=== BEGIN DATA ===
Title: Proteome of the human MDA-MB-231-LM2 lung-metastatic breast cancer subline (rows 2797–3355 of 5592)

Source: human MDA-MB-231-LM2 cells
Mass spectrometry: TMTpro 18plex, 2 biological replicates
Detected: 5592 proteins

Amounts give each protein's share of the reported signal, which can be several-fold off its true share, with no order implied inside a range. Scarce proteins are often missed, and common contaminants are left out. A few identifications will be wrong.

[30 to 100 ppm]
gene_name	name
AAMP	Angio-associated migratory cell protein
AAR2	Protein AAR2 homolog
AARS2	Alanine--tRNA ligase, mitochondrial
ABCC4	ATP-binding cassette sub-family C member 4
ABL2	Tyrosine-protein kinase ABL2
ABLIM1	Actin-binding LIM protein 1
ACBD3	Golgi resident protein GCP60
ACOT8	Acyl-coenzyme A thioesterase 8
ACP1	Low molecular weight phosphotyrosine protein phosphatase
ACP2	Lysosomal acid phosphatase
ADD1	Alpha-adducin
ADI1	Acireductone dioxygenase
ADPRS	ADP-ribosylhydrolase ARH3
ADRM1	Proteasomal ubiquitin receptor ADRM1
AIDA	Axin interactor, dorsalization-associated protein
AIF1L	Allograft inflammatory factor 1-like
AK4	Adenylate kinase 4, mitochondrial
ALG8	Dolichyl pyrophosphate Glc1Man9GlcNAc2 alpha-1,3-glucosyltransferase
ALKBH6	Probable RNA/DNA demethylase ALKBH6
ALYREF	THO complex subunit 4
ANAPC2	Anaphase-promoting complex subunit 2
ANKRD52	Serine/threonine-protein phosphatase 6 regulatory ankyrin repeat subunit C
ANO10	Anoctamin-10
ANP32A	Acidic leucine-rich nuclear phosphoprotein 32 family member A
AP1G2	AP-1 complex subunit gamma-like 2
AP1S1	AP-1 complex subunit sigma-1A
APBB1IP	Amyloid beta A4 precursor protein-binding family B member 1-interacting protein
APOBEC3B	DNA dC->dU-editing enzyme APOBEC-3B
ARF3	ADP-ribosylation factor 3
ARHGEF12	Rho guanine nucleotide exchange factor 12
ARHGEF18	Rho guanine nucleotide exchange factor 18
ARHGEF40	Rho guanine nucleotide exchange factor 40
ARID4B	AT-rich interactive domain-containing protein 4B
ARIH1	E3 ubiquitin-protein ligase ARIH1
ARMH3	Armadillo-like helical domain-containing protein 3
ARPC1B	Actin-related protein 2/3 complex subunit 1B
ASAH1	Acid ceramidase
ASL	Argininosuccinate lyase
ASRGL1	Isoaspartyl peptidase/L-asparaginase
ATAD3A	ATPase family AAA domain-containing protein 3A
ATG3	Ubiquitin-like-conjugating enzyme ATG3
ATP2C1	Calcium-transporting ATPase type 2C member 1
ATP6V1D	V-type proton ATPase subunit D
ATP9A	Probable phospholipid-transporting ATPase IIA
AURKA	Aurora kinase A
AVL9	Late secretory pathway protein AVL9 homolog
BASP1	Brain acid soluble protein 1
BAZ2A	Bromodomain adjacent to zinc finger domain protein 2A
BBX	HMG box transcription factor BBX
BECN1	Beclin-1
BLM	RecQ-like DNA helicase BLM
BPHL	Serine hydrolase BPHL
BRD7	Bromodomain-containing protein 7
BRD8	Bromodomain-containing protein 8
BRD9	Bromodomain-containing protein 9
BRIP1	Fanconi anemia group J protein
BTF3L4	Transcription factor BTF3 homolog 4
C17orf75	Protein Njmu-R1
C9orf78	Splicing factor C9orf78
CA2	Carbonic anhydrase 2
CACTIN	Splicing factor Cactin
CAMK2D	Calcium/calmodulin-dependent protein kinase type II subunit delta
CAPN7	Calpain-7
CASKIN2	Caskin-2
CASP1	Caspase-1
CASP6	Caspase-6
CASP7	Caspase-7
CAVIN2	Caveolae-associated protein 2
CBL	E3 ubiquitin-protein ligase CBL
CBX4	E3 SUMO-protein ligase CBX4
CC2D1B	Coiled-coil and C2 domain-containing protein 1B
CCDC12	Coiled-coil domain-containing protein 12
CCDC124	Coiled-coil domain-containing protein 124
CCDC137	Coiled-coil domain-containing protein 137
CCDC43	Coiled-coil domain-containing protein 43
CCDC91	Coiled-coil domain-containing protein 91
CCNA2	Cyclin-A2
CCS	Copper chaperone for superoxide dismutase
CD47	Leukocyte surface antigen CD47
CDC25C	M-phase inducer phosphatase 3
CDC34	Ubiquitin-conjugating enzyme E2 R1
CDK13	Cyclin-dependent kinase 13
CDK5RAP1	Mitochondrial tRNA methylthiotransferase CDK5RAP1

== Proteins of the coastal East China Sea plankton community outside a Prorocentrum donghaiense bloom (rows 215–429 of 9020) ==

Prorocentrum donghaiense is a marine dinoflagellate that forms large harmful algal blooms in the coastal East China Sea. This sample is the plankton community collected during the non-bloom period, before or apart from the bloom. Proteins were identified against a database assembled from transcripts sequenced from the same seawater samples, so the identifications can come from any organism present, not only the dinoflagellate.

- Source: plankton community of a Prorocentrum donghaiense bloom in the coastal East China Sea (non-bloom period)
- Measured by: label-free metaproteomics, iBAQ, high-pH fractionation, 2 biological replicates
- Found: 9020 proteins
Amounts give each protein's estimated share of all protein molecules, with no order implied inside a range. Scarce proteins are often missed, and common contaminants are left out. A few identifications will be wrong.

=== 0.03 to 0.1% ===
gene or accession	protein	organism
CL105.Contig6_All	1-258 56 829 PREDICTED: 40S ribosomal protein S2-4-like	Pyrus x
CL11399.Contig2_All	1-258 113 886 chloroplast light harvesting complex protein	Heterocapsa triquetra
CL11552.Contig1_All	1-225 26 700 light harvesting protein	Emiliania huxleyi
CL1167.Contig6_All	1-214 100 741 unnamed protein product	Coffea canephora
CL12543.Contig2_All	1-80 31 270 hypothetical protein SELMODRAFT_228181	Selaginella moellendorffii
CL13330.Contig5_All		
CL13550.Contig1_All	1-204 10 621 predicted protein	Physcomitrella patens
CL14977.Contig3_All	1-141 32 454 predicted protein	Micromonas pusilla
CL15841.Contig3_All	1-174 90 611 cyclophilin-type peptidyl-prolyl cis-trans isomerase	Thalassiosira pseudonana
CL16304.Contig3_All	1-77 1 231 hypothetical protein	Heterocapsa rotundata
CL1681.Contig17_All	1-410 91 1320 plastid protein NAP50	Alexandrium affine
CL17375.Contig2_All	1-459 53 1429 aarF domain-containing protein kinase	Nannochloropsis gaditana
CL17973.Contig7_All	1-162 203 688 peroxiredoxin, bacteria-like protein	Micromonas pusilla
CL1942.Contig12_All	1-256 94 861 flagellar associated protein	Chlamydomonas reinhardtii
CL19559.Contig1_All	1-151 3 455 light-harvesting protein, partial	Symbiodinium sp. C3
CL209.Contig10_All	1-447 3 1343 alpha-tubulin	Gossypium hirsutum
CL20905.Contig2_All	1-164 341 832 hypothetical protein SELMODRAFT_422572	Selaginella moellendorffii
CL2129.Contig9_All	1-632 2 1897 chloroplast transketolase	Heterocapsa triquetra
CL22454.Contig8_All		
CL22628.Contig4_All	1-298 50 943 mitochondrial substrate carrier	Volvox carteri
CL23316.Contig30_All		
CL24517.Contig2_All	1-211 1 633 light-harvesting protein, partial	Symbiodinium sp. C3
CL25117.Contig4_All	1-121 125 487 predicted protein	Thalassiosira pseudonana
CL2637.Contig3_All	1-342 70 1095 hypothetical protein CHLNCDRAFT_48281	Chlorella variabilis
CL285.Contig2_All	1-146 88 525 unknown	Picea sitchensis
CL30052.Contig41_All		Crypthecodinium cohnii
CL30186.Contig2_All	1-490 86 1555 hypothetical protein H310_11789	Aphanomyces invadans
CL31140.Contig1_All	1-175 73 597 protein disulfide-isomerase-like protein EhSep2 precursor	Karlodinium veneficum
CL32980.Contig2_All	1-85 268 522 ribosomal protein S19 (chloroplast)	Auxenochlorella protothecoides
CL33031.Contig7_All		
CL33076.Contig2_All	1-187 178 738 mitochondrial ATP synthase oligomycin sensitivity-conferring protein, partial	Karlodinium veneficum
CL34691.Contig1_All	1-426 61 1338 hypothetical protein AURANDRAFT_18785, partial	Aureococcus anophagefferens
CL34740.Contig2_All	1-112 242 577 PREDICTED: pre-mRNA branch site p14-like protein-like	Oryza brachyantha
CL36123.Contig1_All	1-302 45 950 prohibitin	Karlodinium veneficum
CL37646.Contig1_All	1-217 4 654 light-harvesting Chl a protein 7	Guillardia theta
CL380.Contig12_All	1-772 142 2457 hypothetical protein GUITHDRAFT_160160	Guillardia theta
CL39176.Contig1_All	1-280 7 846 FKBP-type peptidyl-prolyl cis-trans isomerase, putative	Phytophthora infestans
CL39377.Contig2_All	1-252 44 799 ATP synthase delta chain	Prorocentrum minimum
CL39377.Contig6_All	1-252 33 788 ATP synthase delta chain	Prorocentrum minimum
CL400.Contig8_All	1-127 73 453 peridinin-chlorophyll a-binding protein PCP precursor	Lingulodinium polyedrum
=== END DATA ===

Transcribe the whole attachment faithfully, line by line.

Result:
Title: Proteome of the human MDA-MB-231-LM2 lung-metastatic breast cancer subline (rows 2797–3355 of 5592)

Source: human MDA-MB-231-LM2 cells
Mass spectrometry: TMTpro 18plex, 2 biological replicates
Detected: 5592 proteins

Amounts give each protein's share of the reported signal, which can be several-fold off its true share, with no order implied inside a range. Scarce proteins are often missed, and common contaminants are left out. A few identifications will be wrong.

[30 to 100 ppm]
gene_name	name
AAMP	Angio-associated migratory cell protein
AAR2	Protein AAR2 homolog
AARS2	Alanine--tRNA ligase, mitochondrial
ABCC4	ATP-binding cassette sub-family C member 4
ABL2	Tyrosine-protein kinase ABL2
ABLIM1	Actin-binding LIM protein 1
ACBD3	Golgi resident protein GCP60
ACOT8	Acyl-coenzyme A thioesterase 8
ACP1	Low molecular weight phosphotyrosine protein phosphatase
ACP2	Lysosomal acid phosphatase
ADD1	Alpha-adducin
ADI1	Acireductone dioxygenase
ADPRS	ADP-ribosylhydrolase ARH3
ADRM1	Proteasomal ubiquitin receptor ADRM1
AIDA	Axin interactor, dorsalization-associated protein
AIF1L	Allograft inflammatory factor 1-like
AK4	Adenylate kinase 4, mitochondrial
ALG8	Dolichyl pyrophosphate Glc1Man9GlcNAc2 alpha-1,3-glucosyltransferase
ALKBH6	Probable RNA/DNA demethylase ALKBH6
ALYREF	THO complex subunit 4
ANAPC2	Anaphase-promoting complex subunit 2
ANKRD52	Serine/threonine-protein phosphatase 6 regulatory ankyrin repeat subunit C
ANO10	Anoctamin-10
ANP32A	Acidic leucine-rich nuclear phosphoprotein 32 family member A
AP1G2	AP-1 complex subunit gamma-like 2
AP1S1	AP-1 complex subunit sigma-1A
APBB1IP	Amyloid beta A4 precursor protein-binding family B member 1-interacting protein
APOBEC3B	DNA dC->dU-editing enzyme APOBEC-3B
ARF3	ADP-ribosylation factor 3
ARHGEF12	Rho guanine nucleotide exchange factor 12
ARHGEF18	Rho guanine nucleotide exchange factor 18
ARHGEF40	Rho guanine nucleotide exchange factor 40
ARID4B	AT-rich interactive domain-containing protein 4B
ARIH1	E3 ubiquitin-protein ligase ARIH1
ARMH3	Armadillo-like helical domain-containing protein 3
ARPC1B	Actin-related protein 2/3 complex subunit 1B
ASAH1	Acid ceramidase
ASL	Argininosuccinate lyase
ASRGL1	Isoaspartyl peptidase/L-asparaginase
ATAD3A	ATPase family AAA domain-containing protein 3A
ATG3	Ubiquitin-like-conjugating enzyme ATG3
ATP2C1	Calcium-transporting ATPase type 2C member 1
ATP6V1D	V-type proton ATPase subunit D
ATP9A	Probable phospholipid-transporting ATPase IIA
AURKA	Aurora kinase A
AVL9	Late secretory pathway protein AVL9 homolog
BASP1	Brain acid soluble protein 1
BAZ2A	Bromodomain adjacent to zinc finger domain protein 2A
BBX	HMG box transcription factor BBX
BECN1	Beclin-1
BLM	RecQ-like DNA helicase BLM
BPHL	Serine hydrolase BPHL
BRD7	Bromodomain-containing protein 7
BRD8	Bromodomain-containing protein 8
BRD9	Bromodomain-containing protein 9
BRIP1	Fanconi anemia group J protein
BTF3L4	Transcription factor BTF3 homolog 4
C17orf75	Protein Njmu-R1
C9orf78	Splicing factor C9orf78
CA2	Carbonic anhydrase 2
CACTIN	Splicing factor Cactin
CAMK2D	Calcium/calmodulin-dependent protein kinase type II subunit delta
CAPN7	Calpain-7
CASKIN2	Caskin-2
CASP1	Caspase-1
CASP6	Caspase-6
CASP7	Caspase-7
CAVIN2	Caveolae-associated protein 2
CBL	E3 ubiquitin-protein ligase CBL
CBX4	E3 SUMO-protein ligase CBX4
CC2D1B	Coiled-coil and C2 domain-containing protein 1B
CCDC12	Coiled-coil domain-containing protein 12
CCDC124	Coiled-coil domain-containing protein 124
CCDC137	Coiled-coil domain-containing protein 137
CCDC43	Coiled-coil domain-containing protein 43
CCDC91	Coiled-coil domain-containing protein 91
CCNA2	Cyclin-A2
CCS	Copper chaperone for superoxide dismutase
CD47	Leukocyte surface antigen CD47
CDC25C	M-phase inducer phosphatase 3
CDC34	Ubiquitin-conjugating enzyme E2 R1
CDK13	Cyclin-dependent kinase 13
CDK5RAP1	Mitochondrial tRNA methylthiotransferase CDK5RAP1

== Proteins of the coastal East China Sea plankton community outside a Prorocentrum donghaiense bloom (rows 215–429 of 9020) ==

Prorocentrum donghaiense is a marine dinoflagellate that forms large harmful algal blooms in the coastal East China Sea. This sample is the plankton community collected during the non-bloom period, before or apart from the bloom. Proteins were identified against a database assembled from transcripts sequenced from the same seawater samples, so the identifications can come from any organism present, not only the dinoflagellate.

- Source: plankton community of a Prorocentrum donghaiense bloom in the coastal East China Sea (non-bloom period)
- Measured by: label-free metaproteomics, iBAQ, high-pH fractionation, 2 biological replicates
- Found: 9020 proteins
Amounts give each protein's estimated share of all protein molecules, with no order implied inside a range. Scarce proteins are often missed, and common contaminants are left out. A few identifications will be wrong.

=== 0.03 to 0.1% ===
gene or accession	protein	organism
CL105.Contig6_All	1-258 56 829 PREDICTED: 40S ribosomal protein S2-4-like	Pyrus x
CL11399.Contig2_All	1-258 113 886 chloroplast light harvesting complex protein	Heterocapsa triquetra
CL11552.Contig1_All	1-225 26 700 light harvesting protein	Emiliania huxleyi
CL1167.Contig6_All	1-214 100 741 unnamed protein product	Coffea canephora
CL12543.Contig2_All	1-80 31 270 hypothetical protein SELMODRAFT_228181	Selaginella moellendorffii
CL13330.Contig5_All		
CL13550.Contig1_All	1-204 10 621 predicted protein	Physcomitrella patens
CL14977.Contig3_All	1-141 32 454 predicted protein	Micromonas pusilla
CL15841.Contig3_All	1-174 90 611 cyclophilin-type peptidyl-prolyl cis-trans isomerase	Thalassiosira pseudonana
CL16304.Contig3_All	1-77 1 231 hypothetical protein	Heterocapsa rotundata
CL1681.Contig17_All	1-410 91 1320 plastid protein NAP50	Alexandrium affine
CL17375.Contig2_All	1-459 53 1429 aarF domain-containing protein kinase	Nannochloropsis gaditana
CL17973.Contig7_All	1-162 203 688 peroxiredoxin, bacteria-like protein	Micromonas pusilla
CL1942.Contig12_All	1-256 94 861 flagellar associated protein	Chlamydomonas reinhardtii
CL19559.Contig1_All	1-151 3 455 light-harvesting protein, partial	Symbiodinium sp. C3
CL209.Contig10_All	1-447 3 1343 alpha-tubulin	Gossypium hirsutum
CL20905.Contig2_All	1-164 341 832 hypothetical protein SELMODRAFT_422572	Selaginella moellendorffii
CL2129.Contig9_All	1-632 2 1897 chloroplast transketolase	Heterocapsa triquetra
CL22454.Contig8_All		
CL22628.Contig4_All	1-298 50 943 mitochondrial substrate carrier	Volvox carteri
CL23316.Contig30_All		
CL24517.Contig2_All	1-211 1 633 light-harvesting protein, partial	Symbiodinium sp. C3
CL25117.Contig4_All	1-121 125 487 predicted protein	Thalassiosira pseudonana
CL2637.Contig3_All	1-342 70 1095 hypothetical protein CHLNCDRAFT_48281	Chlorella variabilis
CL285.Contig2_All	1-146 88 525 unknown	Picea sitchensis
CL30052.Contig41_All		Crypthecodinium cohnii
CL30186.Contig2_All	1-490 86 1555 hypothetical protein H310_11789	Aphanomyces invadans
CL31140.Contig1_All	1-175 73 597 protein disulfide-isomerase-like protein EhSep2 precursor	Karlodinium veneficum
CL32980.Contig2_All	1-85 268 522 ribosomal protein S19 (chloroplast)	Auxenochlorella protothecoides
CL33031.Contig7_All		
CL33076.Contig2_All	1-187 178 738 mitochondrial ATP synthase oligomycin sensitivity-conferring protein, partial	Karlodinium veneficum
CL34691.Contig1_All	1-426 61 1338 hypothetical protein AURANDRAFT_18785, partial	Aureococcus anophagefferens
CL34740.Contig2_All	1-112 242 577 PREDICTED: pre-mRNA branch site p14-like protein-like	Oryza brachyantha
CL36123.Contig1_All	1-302 45 950 prohibitin	Karlodinium veneficum
CL37646.Contig1_All	1-217 4 654 light-harvesting Chl a protein 7	Guillardia theta
CL380.Contig12_All	1-772 142 2457 hypothetical protein GUITHDRAFT_160160	Guillardia theta
CL39176.Contig1_All	1-280 7 846 FKBP-type peptidyl-prolyl cis-trans isomerase, putative	Phytophthora infestans
CL39377.Contig2_All	1-252 44 799 ATP synthase delta chain	Prorocentrum minimum
CL39377.Contig6_All	1-252 33 788 ATP synthase delta chain	Prorocentrum minimum
CL400.Contig8_All	1-127 73 453 peridinin-chlorophyll a-binding protein PCP precursor	Lingulodinium polyedrum